For more information visit or

For media enquires, interviews or to request celebrity images please contact:




HALF THE SKY by Nicholas Kristof and Sheryl WuDunn

Sometimes the world’s problems can seem so vast and endless that we find ourselves feeling helpless and overwhelmed as to how to go about fixing them. This book is a start.

Husband and wife journalists and co-authors, Nicholas D. Kristof and Sheryl WuDunn, have seen their fair share of suffering throughout the developing world, having reported largely on women’s issues for many years. They have taken examples of the brutality inflicted on women throughout Africa, Asia and the Middle East, that they have personally seen and put it onto words, to form ‘HALF THE SKY’, a book that will open your eyes, pierce your heart, and inspire you to take action.

‘Half The Sky’ is a mouth piece for oppressed women around the world who share their all too common stories of suffering as a result of being female, and how they rose above despair and empowered themselves thanks to grassroots efforts that provided them with basic healthcare and education. Their powerful stories are guaranteed to move you.

While those of us (myself included) lucky enough to be born in the West sit back and bitch about our ‘first world problems’, our sisters in the developing world endure honour killings, genital mutilation, sex slavery, mass rape, infanticide, child marriage, acid attacks, fistulas/internal ruptures due to prolonged labours, and gender based beatings on a daily basis.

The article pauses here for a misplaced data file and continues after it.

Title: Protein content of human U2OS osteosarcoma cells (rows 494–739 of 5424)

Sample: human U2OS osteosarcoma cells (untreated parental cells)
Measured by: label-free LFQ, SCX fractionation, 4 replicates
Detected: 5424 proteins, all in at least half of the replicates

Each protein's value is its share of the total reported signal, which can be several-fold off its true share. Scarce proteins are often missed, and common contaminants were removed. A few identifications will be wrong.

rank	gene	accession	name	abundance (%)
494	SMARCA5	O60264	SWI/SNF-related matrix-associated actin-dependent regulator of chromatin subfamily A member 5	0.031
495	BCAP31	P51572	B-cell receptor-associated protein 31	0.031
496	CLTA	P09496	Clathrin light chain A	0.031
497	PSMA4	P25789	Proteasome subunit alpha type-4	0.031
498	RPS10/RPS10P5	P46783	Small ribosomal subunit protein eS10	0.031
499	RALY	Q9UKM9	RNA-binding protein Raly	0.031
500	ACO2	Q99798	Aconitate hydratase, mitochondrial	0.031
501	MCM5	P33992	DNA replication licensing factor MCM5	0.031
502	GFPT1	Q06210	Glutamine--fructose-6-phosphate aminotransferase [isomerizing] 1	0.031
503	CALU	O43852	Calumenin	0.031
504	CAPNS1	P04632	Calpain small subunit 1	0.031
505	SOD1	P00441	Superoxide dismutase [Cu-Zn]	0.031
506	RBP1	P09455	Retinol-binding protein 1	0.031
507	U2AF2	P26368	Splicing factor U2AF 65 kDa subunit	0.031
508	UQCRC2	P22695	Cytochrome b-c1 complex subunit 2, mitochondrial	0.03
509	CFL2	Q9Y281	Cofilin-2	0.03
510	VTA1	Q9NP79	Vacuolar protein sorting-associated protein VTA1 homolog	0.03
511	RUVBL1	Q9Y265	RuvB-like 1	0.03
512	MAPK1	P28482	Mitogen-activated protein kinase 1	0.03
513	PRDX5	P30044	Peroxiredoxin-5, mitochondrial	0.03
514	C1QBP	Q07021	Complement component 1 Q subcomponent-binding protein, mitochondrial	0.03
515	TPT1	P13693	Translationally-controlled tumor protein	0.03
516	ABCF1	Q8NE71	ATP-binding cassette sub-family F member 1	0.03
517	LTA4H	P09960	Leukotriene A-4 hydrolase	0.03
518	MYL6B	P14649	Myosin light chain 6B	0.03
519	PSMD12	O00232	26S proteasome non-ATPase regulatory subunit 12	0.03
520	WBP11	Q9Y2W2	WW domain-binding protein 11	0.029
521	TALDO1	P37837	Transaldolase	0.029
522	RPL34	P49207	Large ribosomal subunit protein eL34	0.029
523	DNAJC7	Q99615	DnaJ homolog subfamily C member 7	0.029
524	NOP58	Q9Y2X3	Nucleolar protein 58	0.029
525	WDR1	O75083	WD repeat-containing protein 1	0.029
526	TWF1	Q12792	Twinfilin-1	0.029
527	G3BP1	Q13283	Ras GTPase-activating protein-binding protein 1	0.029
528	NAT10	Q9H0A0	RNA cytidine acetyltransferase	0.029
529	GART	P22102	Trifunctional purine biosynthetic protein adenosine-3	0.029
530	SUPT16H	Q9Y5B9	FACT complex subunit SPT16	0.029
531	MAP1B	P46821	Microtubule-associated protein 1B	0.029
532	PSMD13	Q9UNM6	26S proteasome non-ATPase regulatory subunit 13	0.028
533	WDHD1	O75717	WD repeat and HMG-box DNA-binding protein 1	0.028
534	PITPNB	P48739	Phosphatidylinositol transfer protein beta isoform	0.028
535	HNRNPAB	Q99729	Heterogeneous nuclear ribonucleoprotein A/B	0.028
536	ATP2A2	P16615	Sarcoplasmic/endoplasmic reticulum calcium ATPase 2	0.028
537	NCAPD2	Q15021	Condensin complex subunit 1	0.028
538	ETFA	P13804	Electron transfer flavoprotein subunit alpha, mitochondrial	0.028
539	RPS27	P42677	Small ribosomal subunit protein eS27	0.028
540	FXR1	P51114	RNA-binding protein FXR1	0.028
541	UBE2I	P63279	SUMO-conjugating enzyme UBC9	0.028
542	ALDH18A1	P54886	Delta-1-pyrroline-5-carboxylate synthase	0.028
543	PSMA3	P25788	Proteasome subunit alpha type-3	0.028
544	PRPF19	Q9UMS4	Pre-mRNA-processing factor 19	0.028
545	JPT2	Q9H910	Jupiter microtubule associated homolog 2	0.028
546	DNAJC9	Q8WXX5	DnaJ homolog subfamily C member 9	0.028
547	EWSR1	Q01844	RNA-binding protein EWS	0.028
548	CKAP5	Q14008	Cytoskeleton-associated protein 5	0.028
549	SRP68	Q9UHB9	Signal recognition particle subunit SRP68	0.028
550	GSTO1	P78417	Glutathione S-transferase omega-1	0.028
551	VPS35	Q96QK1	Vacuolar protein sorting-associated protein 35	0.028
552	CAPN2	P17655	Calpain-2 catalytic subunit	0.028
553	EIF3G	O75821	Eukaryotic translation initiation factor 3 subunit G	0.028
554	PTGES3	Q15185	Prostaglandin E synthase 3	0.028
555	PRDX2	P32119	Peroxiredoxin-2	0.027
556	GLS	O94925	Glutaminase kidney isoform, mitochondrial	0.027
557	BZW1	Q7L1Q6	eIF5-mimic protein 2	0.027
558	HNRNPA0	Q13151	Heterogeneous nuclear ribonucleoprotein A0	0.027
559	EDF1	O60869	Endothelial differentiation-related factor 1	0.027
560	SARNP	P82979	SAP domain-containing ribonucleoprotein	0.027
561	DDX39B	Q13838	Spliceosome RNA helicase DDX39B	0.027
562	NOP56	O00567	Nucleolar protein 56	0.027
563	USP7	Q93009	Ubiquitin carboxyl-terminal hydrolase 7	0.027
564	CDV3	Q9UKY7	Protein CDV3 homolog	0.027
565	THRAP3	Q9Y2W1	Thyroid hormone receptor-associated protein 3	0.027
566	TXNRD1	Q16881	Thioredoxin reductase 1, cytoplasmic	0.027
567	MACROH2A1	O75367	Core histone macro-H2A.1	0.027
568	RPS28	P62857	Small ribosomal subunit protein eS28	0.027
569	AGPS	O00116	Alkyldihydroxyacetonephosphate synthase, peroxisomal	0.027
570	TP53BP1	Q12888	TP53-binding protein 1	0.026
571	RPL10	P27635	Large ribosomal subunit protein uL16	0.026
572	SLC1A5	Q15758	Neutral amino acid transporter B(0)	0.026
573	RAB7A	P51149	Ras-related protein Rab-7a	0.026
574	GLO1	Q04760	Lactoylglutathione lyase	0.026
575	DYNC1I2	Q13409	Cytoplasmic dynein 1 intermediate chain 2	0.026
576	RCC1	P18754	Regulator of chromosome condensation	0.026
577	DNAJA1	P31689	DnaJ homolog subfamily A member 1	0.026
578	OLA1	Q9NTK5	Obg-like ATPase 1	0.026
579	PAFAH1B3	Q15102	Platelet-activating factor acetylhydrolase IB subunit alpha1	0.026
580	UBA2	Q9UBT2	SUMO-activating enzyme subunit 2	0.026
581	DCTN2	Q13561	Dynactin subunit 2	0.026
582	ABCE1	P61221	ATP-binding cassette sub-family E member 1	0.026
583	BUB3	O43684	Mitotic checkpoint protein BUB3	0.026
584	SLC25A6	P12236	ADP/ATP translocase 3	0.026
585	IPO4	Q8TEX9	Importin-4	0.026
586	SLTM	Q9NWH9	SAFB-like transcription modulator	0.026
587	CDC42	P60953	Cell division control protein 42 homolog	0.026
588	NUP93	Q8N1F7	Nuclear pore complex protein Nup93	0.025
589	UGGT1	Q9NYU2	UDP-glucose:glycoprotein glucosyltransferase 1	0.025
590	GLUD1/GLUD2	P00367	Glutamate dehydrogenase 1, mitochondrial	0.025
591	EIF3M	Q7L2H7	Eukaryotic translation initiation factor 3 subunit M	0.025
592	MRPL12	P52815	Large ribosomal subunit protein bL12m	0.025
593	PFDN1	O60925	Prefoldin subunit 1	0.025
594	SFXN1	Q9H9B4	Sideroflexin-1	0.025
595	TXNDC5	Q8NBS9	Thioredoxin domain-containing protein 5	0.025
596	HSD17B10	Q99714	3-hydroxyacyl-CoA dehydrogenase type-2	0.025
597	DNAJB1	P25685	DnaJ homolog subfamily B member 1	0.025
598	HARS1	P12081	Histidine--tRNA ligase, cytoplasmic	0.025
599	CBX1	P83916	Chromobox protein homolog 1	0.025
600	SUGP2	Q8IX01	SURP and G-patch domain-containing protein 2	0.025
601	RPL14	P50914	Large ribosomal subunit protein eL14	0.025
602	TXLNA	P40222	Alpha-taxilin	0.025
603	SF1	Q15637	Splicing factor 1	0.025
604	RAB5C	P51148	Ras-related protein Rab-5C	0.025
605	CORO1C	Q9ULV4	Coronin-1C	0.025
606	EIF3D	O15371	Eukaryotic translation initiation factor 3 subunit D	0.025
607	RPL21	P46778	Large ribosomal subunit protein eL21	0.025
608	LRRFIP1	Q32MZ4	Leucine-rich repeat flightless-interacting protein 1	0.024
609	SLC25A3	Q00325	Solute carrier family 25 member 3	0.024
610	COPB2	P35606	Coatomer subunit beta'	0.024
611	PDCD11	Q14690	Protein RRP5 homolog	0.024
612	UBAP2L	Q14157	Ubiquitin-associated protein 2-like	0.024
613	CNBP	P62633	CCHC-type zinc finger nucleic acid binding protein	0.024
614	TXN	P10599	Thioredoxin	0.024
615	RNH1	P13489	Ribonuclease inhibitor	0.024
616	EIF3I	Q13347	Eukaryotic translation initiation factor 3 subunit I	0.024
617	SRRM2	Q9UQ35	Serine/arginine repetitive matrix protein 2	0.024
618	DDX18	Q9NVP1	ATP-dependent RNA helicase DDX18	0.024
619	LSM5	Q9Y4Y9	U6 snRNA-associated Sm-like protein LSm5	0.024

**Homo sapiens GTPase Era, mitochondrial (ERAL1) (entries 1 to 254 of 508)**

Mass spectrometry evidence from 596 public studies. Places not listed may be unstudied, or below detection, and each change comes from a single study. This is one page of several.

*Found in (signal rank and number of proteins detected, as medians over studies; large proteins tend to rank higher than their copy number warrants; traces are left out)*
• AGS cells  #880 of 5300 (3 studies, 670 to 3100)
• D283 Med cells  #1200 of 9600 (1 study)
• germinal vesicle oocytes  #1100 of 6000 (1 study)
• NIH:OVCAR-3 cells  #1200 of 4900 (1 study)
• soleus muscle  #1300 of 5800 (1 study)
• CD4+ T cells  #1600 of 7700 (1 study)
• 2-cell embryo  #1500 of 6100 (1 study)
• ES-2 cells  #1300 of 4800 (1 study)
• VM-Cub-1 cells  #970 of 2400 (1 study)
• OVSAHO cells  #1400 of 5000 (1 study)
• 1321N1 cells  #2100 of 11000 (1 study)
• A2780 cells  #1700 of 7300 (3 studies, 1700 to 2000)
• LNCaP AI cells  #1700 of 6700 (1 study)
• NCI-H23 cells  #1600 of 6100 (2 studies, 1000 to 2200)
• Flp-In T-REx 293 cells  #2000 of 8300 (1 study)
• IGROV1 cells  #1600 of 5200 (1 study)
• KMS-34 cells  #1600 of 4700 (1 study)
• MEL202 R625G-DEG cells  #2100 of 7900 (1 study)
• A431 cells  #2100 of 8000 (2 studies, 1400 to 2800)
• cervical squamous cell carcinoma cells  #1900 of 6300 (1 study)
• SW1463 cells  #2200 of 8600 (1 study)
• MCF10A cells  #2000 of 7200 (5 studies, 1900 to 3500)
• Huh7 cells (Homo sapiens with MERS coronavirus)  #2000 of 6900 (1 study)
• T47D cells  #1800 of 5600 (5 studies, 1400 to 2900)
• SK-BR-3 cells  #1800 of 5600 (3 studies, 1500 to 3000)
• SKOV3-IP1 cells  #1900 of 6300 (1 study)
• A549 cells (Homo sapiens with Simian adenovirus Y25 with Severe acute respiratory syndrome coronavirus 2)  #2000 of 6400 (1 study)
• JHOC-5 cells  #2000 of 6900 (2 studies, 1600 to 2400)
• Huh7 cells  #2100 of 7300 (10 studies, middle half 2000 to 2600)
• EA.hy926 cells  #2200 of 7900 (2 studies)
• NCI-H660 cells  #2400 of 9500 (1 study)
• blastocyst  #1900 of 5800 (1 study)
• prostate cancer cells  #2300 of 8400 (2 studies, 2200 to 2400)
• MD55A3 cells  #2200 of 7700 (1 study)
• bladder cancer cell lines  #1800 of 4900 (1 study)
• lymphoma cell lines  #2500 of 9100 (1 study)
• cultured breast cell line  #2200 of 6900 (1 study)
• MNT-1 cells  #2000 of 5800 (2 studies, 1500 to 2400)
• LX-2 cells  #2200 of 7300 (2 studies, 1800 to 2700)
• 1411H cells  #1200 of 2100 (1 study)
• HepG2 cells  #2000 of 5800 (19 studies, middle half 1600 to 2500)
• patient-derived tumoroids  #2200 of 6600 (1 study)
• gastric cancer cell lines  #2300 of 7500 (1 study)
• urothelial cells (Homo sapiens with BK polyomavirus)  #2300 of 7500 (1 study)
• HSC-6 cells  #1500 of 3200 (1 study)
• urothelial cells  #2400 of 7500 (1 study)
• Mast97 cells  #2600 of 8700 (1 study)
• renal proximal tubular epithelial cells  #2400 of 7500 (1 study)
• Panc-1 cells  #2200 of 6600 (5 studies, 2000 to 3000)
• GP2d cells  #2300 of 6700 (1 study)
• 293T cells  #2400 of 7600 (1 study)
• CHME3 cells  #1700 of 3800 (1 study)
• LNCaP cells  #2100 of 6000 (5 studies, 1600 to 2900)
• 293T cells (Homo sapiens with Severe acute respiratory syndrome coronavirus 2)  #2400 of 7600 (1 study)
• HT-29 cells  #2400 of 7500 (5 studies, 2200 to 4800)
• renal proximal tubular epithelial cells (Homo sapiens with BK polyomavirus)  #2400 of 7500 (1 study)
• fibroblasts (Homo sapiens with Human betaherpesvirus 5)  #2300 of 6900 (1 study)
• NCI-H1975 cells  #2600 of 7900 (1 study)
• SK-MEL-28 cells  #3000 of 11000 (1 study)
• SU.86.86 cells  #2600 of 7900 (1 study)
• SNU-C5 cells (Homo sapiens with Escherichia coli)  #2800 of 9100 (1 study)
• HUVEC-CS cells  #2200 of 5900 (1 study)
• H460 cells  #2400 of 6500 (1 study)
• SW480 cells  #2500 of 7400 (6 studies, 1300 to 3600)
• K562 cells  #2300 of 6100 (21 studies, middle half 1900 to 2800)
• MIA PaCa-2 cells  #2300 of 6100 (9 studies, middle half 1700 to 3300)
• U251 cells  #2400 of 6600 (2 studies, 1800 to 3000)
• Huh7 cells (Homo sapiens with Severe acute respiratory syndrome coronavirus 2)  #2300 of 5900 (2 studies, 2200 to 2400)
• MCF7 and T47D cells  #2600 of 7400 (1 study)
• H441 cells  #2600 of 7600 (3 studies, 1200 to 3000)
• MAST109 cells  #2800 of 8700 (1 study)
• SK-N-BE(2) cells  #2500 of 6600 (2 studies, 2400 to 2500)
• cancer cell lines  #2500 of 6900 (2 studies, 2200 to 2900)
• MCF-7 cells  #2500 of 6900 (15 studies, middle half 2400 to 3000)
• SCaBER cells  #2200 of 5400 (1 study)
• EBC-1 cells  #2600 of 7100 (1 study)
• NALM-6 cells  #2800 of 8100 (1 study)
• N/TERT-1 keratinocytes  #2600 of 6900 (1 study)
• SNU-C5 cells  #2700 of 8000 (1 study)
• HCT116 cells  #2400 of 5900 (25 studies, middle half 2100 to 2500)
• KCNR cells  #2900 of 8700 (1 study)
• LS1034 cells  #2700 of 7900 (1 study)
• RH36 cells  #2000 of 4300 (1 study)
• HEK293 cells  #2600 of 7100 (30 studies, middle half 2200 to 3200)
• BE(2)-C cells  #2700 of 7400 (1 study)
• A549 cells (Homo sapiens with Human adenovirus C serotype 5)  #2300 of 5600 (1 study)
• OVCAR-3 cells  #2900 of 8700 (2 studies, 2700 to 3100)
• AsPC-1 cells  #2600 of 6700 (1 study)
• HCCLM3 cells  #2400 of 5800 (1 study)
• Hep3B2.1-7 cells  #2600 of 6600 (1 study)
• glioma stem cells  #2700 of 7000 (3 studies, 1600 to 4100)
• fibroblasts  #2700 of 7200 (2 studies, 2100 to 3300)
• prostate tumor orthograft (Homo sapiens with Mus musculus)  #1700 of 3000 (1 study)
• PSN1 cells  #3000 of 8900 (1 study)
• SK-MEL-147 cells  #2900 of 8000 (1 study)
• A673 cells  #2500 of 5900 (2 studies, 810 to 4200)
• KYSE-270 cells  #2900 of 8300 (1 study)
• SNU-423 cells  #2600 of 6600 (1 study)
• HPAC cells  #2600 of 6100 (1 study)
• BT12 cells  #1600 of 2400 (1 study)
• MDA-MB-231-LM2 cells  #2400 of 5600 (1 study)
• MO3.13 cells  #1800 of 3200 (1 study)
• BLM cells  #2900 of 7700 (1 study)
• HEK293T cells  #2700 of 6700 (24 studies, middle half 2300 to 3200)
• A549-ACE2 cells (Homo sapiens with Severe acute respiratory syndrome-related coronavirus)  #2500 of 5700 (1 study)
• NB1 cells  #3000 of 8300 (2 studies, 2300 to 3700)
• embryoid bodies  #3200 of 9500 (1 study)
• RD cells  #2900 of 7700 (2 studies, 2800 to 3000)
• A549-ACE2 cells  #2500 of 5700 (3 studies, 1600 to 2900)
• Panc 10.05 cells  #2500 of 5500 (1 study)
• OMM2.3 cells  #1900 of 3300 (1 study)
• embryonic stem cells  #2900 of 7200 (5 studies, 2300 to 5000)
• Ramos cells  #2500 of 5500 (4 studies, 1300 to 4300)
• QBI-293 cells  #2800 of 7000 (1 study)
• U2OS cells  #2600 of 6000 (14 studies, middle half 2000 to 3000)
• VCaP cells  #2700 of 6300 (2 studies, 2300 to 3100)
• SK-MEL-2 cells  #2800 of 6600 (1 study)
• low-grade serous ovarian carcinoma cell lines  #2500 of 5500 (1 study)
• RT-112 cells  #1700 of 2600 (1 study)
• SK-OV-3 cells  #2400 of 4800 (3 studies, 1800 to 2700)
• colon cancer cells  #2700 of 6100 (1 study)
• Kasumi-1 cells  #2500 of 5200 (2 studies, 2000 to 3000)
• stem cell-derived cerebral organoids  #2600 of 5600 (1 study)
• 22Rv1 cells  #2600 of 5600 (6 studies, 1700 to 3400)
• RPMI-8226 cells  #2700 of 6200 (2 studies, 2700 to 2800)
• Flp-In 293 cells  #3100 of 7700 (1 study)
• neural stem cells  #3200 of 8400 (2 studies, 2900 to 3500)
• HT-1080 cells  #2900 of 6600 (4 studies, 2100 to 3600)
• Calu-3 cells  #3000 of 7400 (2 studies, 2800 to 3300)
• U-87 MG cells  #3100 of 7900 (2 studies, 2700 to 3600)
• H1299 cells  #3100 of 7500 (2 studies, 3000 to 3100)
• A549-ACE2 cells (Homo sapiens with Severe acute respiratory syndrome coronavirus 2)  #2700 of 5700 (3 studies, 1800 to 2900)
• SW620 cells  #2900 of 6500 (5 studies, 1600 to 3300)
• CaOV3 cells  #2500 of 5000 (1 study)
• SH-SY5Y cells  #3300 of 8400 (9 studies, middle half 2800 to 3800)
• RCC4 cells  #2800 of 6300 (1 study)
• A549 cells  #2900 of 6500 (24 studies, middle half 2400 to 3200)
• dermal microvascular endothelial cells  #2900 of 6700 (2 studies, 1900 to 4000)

According to the authors, it’s not enough to simply feed the hungry, cure the sick and rescue the enslaved. The main message they deliver is that education and empowerment of women, is what is needed in order to achieve real change and end this injustice.

An educated woman knows her rights and is less likely to be trafficked or married off young, reducing her risk of maternal mortality, aids, or suffering from fistulas – a horrific condition that develops as a result of prolonged labour leaving the woman incontinent and often resulting in death if untreated.

Educated women are able provide income for their families and are more likely to send their daughters to school, ending the cycle of oppression and poverty. Also, more women in the work force means better economies and less stress on ‘mother earth’ due to fewer babies being born.

If you really want to change the world, then read this book. Not only will it inspire and stir something inside of you, but you will have a better idea where help is most needed and how to go about it.

You don’t need to join the Peace Corps or start a NGO to make a difference in the world, but if everyone chips in a little, collectively we can make a difference. It can be as simple sponsoring a child with education or a woman with job skills training. It only costs $25 a month to cover the cost of school fees for a young girl in Cambodia through FREE TO SHINE ( This decreases her risk of being trafficked and sold to a brothel, as well as increasing her earning potential in the future.

As Zen Master Rama points out, “a species divided against itself will eventually fall.”  If mankind is to survive, the oppression of women around the world must end and equality of the sexes must prevail. This will only happen however, if we all stand up and do something.



Every year, over two million children are trafficked and sold into sex slavery – some as young as three years old. It is the worst violation of human rights and much of society remains ignorant to it.

Victims of slavery are subjected to torture, rape, starvation, psychological threats, forced abortions, and often young girls undergo countless surgeries to reconstruct their hymen so that they can be resold as virgins over and over again.

44% of trafficking victims in South East Asia are sexually exploited.